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anonymous

  • one year ago

Which of the following expressions are equivalent? Justify your reasoning. Please help Thank you!! A. \[^{4\sqrt{x ^{3}}}\] B. \[\frac{ 1 }{ x ^{-1} }\] C.\[^{10}\sqrt{x ^{5}}\times x ^{4}\times x ^{2}\] D. \[x ^{\frac{ 1 }{ 3 }}\times x ^{\frac{ 1 }{ 3 }}\times x ^{\frac{ 1 }{ 3 }}\]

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  1. anonymous
    • one year ago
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    @Nnesha hey you think you can help me real quick please?

  2. Nnesha
    • one year ago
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    first one is \[\huge\rm \sqrt[4]{x^3}\] ?

  3. anonymous
    • one year ago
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    Yeah

  4. Nnesha
    • one year ago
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    alright you should know some exponent rules for that question when we multiply same bases we should `add` exponents \[\huge\rm x^m \times x^n=x^{m+n}\] \[\huge\rm \sqrt[n]{x^m}=x^\frac{ m }{ n }\] you can convert root to an exponent form

  5. Nnesha
    • one year ago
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    exponent if there is a negative exponent `flip` the fraction \[\huge\rm x^{-m}=\frac{ 1 }{ x^m }\]when you flip the fraction sign of the exponent would change

  6. Nnesha
    • one year ago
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    so let's do D first \[\huge\rm x^\frac{ 1 }{ 3} \times x^\frac{ 1 }{ 3 } \times x^\frac{ 1 }{ 3 }\]

  7. anonymous
    • one year ago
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    for the first one it would be changed to |dw:1442352168592:dw|

  8. Nnesha
    • one year ago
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    yes right!

  9. Nnesha
    • one year ago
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    what about B ?

  10. anonymous
    • one year ago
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    would it be |dw:1442352301079:dw|

  11. Nnesha
    • one year ago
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    perfecT!

  12. Nnesha
    • one year ago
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    can you try c ?

  13. Nnesha
    • one year ago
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    first rewrite sqrt{x^5} in exponent form

  14. Nnesha
    • one year ago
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    is it \[\huge\rm \sqrt[10]{x^5}\] ?

  15. anonymous
    • one year ago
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    yeah

  16. Nnesha
    • one year ago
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    ok

  17. anonymous
    • one year ago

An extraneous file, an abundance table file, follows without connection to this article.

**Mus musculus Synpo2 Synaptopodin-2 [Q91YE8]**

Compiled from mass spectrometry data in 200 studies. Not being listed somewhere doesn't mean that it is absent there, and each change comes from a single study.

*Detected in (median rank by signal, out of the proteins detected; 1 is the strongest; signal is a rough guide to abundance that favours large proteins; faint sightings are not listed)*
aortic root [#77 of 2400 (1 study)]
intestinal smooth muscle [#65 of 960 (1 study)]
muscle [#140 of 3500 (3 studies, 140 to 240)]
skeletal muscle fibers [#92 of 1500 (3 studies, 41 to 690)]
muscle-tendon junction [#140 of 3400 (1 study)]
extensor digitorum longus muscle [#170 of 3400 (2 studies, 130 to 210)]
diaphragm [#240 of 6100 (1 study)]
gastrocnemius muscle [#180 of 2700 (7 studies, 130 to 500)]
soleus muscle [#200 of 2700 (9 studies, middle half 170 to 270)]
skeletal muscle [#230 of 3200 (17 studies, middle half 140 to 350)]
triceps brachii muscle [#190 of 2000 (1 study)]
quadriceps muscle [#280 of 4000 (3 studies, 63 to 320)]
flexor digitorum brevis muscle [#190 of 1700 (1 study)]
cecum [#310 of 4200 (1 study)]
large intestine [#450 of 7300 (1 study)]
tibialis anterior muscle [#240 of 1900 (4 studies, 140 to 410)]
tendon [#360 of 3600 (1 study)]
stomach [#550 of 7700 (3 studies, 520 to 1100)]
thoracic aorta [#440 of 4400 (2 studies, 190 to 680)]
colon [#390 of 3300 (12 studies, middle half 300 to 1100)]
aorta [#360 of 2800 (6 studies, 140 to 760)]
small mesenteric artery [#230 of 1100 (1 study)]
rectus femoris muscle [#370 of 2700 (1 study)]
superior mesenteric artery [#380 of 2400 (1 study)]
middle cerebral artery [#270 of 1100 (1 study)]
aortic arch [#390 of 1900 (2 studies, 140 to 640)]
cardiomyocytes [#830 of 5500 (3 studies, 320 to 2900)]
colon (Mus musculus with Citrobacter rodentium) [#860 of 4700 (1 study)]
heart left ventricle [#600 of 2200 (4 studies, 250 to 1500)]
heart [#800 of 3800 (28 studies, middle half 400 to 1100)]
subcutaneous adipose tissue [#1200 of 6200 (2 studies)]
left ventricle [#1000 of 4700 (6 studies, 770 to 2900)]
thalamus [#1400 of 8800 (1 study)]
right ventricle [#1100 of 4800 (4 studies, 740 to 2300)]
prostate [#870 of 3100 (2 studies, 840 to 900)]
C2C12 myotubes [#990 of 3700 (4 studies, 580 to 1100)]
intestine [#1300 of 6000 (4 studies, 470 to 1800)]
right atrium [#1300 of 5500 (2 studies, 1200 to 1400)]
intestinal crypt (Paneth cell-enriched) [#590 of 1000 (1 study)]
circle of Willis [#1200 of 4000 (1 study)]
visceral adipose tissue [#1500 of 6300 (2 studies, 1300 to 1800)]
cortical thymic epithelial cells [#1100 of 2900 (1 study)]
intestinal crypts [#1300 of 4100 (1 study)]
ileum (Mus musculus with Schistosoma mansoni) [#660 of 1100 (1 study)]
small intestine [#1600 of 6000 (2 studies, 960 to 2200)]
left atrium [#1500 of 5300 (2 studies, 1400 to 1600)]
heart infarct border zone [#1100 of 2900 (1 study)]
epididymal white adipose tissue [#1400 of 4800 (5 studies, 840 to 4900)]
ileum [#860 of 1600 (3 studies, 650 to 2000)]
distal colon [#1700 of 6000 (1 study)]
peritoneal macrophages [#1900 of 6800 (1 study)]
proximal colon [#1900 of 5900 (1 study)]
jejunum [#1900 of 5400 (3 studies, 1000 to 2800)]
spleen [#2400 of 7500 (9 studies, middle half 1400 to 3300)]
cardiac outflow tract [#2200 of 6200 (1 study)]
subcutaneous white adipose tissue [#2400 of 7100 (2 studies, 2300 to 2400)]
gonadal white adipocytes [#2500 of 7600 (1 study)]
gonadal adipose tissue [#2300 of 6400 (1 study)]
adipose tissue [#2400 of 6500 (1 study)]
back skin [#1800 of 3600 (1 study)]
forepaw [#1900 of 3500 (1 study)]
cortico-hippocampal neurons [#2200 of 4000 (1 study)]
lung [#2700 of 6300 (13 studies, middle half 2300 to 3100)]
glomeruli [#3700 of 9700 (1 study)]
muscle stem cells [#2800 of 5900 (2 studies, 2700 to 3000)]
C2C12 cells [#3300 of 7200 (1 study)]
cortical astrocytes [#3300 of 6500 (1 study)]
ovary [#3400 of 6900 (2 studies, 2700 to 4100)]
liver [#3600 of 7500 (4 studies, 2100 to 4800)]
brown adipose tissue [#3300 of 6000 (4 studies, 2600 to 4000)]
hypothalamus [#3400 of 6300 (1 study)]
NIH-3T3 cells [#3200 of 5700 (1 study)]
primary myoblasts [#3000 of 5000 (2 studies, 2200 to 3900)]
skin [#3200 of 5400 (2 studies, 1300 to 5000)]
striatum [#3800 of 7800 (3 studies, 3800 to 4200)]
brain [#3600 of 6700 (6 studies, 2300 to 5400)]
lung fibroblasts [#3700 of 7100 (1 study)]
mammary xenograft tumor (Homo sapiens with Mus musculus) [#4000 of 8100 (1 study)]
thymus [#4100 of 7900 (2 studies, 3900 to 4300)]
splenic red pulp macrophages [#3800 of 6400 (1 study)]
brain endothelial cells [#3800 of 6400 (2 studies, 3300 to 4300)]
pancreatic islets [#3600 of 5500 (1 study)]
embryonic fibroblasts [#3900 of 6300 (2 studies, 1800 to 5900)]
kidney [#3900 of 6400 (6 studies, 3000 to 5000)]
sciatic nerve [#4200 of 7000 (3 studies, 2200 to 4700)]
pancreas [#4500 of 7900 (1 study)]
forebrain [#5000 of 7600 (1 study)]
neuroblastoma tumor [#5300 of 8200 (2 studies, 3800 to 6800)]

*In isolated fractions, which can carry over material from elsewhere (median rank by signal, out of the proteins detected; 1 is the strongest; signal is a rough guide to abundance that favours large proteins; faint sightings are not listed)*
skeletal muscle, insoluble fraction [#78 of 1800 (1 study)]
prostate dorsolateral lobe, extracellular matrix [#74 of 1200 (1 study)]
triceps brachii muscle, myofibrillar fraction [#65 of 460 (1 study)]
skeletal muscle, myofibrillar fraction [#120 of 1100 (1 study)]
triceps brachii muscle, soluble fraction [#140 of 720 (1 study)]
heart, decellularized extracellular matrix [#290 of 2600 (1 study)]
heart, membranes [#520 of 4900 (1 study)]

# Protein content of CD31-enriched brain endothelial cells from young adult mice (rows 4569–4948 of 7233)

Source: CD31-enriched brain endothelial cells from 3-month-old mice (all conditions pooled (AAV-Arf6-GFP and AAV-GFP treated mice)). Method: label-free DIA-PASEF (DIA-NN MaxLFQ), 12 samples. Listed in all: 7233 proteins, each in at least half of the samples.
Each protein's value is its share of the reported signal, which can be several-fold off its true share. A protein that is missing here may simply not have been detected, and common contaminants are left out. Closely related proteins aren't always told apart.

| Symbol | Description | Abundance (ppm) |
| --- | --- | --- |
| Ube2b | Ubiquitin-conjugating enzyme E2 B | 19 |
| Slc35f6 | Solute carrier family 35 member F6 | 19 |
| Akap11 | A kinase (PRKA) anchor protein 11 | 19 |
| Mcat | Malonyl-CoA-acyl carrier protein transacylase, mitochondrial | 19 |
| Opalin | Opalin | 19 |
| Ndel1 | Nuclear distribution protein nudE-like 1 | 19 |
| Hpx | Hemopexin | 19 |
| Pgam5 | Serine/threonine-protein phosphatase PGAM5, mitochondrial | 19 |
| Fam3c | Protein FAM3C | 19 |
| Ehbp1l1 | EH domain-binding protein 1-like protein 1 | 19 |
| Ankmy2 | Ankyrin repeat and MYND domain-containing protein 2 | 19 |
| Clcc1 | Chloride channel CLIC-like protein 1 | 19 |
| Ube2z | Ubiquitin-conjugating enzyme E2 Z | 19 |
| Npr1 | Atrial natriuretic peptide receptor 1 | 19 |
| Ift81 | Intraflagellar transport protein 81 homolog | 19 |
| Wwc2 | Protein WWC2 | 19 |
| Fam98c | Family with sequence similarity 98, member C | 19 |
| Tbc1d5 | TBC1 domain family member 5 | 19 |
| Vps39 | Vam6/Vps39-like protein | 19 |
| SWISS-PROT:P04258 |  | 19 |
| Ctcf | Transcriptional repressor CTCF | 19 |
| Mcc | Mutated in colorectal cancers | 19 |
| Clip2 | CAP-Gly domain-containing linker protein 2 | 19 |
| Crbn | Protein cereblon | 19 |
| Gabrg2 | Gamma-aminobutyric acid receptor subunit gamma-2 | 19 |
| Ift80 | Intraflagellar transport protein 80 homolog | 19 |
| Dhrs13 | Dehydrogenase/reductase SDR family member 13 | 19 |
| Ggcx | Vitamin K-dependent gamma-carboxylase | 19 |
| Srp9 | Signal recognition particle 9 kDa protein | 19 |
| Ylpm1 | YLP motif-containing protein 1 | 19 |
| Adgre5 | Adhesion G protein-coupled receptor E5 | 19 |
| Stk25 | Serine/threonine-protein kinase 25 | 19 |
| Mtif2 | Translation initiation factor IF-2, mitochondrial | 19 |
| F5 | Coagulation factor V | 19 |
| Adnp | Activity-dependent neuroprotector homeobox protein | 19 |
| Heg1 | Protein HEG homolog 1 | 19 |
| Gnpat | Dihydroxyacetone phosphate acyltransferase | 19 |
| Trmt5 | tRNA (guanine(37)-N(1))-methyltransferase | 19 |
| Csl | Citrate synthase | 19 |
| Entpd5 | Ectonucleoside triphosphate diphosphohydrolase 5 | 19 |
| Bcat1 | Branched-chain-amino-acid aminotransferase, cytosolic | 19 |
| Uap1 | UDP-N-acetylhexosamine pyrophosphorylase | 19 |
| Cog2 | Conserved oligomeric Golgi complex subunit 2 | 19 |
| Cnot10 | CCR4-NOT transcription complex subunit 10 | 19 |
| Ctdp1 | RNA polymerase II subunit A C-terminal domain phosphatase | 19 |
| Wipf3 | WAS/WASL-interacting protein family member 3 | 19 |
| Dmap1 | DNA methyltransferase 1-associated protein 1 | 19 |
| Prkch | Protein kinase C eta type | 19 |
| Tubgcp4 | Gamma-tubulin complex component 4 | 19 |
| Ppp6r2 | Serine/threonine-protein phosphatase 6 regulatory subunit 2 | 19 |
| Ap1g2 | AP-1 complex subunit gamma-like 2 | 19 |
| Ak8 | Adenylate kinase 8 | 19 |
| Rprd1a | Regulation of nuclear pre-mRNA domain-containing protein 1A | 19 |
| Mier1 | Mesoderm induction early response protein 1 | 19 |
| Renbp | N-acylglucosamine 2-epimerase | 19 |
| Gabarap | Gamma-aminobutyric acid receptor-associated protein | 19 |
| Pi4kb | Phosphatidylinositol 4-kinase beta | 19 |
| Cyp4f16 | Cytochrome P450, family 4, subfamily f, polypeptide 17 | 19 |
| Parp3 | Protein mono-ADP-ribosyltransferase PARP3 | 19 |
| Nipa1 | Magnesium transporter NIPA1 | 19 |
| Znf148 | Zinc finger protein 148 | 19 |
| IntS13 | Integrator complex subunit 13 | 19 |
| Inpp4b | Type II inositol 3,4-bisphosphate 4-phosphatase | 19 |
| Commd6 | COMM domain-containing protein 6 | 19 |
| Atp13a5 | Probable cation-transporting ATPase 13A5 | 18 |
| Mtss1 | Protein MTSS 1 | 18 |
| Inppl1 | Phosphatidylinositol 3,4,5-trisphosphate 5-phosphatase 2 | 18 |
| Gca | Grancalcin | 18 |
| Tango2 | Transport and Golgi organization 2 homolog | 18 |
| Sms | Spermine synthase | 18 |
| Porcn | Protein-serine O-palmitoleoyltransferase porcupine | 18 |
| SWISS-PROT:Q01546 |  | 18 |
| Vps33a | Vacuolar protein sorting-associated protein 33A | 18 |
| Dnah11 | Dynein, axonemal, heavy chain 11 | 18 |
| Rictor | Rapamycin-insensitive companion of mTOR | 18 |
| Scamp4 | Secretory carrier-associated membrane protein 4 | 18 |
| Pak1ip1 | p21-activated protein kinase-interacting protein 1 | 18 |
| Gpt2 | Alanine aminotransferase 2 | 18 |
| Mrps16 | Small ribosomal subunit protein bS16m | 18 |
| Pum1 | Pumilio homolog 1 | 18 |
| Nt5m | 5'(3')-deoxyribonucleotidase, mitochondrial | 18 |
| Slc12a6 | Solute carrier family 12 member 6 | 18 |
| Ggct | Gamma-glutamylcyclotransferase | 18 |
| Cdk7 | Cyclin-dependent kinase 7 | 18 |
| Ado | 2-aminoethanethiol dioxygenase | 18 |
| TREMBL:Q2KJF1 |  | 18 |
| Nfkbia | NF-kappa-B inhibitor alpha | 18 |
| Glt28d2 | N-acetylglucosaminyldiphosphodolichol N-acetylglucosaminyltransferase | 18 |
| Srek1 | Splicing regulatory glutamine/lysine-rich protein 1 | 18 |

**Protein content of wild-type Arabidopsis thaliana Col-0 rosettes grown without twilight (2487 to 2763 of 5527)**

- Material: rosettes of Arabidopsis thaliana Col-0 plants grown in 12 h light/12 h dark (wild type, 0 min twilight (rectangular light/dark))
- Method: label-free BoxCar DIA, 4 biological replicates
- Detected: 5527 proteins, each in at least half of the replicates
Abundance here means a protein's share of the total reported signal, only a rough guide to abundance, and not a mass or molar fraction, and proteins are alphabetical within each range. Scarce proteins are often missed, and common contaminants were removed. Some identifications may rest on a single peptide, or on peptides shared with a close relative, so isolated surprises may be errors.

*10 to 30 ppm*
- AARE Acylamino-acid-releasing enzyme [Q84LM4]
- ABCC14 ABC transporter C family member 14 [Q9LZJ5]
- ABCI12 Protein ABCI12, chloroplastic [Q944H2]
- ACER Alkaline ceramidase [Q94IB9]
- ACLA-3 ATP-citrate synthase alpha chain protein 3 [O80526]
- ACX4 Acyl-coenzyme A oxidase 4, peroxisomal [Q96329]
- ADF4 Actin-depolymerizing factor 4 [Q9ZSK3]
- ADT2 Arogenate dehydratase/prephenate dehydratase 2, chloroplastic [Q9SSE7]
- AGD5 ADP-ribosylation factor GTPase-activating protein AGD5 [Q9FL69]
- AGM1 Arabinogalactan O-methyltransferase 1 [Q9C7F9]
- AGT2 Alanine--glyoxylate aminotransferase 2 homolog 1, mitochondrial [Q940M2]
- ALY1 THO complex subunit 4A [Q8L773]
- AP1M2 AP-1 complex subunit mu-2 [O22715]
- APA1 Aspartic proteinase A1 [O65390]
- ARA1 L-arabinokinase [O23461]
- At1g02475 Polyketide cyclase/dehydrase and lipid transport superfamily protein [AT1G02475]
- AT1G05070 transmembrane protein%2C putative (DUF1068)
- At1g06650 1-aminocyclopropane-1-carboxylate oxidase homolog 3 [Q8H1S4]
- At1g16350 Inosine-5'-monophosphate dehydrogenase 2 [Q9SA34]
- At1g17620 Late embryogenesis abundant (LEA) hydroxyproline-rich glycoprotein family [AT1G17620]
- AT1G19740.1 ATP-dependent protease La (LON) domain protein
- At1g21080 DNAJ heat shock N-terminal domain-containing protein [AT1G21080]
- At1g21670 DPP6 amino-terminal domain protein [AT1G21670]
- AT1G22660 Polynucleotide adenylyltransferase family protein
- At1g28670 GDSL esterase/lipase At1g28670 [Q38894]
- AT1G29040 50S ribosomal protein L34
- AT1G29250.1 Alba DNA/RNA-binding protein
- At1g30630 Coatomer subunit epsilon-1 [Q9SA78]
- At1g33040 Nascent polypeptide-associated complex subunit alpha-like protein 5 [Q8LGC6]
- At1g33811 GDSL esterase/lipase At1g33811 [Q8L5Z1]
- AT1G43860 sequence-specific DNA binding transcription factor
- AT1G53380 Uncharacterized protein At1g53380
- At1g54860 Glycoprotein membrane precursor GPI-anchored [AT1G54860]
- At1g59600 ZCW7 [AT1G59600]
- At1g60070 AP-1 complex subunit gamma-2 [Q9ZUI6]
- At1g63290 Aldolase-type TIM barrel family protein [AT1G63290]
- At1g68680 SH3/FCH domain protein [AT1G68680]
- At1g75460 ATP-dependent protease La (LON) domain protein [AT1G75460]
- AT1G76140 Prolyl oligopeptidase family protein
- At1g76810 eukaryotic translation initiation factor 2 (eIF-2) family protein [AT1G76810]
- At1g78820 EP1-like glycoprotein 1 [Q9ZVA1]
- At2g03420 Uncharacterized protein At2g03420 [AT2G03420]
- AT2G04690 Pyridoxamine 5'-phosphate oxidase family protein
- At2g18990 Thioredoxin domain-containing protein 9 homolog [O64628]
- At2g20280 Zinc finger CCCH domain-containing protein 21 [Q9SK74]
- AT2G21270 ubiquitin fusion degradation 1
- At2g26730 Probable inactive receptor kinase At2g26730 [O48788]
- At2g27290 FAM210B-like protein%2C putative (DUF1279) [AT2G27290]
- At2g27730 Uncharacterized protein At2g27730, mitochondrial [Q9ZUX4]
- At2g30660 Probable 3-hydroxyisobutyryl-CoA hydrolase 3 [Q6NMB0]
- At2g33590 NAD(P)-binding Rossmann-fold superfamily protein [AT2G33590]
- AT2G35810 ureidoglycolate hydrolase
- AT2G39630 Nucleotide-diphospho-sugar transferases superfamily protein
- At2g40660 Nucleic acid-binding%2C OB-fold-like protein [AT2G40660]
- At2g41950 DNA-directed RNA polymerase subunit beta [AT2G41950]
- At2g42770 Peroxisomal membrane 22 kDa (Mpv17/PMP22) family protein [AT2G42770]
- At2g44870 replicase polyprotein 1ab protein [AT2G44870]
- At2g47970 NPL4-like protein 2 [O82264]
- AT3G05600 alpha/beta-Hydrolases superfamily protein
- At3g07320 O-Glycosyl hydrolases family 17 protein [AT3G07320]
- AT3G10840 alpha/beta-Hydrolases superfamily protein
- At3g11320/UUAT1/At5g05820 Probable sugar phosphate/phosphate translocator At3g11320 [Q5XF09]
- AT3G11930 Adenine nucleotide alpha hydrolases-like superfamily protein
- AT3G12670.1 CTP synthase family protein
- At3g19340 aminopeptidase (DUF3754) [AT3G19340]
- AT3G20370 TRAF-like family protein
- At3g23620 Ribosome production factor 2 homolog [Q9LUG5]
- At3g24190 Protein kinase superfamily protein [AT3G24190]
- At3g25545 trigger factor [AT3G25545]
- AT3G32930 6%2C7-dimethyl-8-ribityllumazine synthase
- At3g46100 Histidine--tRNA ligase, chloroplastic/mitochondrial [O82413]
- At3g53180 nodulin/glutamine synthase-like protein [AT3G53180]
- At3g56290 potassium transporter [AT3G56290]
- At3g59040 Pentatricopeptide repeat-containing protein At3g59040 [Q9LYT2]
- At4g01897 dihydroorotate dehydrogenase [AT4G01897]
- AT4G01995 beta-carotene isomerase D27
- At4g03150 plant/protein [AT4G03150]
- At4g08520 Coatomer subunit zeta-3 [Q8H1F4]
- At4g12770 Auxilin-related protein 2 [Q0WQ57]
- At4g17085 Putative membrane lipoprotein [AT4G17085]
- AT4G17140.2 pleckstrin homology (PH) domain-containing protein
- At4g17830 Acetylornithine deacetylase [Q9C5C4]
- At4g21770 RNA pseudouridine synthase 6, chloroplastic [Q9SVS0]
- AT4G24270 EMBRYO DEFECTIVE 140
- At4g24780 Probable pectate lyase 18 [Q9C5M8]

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    would C. be |dw:1442352798917:dw|

  18. Nnesha
    • one year ago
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    hmm not write \[\huge\rm x^{\frac{ 5 }{ 10 }+4+2}\] when we multiply same bases we should add their exponents so 5/10+4+2 = ?

  19. Nnesha
    • one year ago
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    right* not write

  20. anonymous
    • one year ago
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    wouldn't it be 11/10

  21. Nnesha
    • one year ago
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    hmm no there is denominator so we should find common denomiantor

  22. Nnesha
    • one year ago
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    |dw:1442353149290:dw| 4+2 = 6 so 5/10+6/1

  23. Nnesha
    • one year ago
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    |dw:1442353207919:dw| it's like cross multiplication but don't forget the positive sign when we find common denominator we should multiply the `numerator` of 1st fraction by the denominator of 2nd fraction and multiply the numerator of *2nd *fraction by the denominator of first fraction

  24. Nnesha
    • one year ago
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    no common denominator is 10 so that would stay the same |dw:1442353470101:dw| like this

  25. Nnesha
    • one year ago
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    let me know if you didn't understand that :=)

  26. anonymous
    • one year ago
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    would we simplify it or that would be the end

  27. Nnesha
    • one year ago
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    simplify that

  28. anonymous
    • one year ago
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    65/10

  29. Nnesha
    • one year ago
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    reduce the fraction

  30. anonymous
    • one year ago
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    13/2

  31. anonymous
    • one year ago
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    13/2

  32. Nnesha
    • one year ago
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    yes right so x^{13}/2 \[\huge\rm x^\frac{ 1 }{ 3} \times x^\frac{ 1 }{ 3 } \times x^\frac{ 1 }{ 3 }\]

  33. Nnesha
    • one year ago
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    what about D ??^

  34. anonymous
    • one year ago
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    would it be x^1

  35. Nnesha
    • one year ago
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    yes right

  36. anonymous
    • one year ago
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    so the two equivalent ones are D. and B.

  37. Nnesha
    • one year ago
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    yes right

  38. anonymous
    • one year ago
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    thank you again so much

  39. Nnesha
    • one year ago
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    yw :=)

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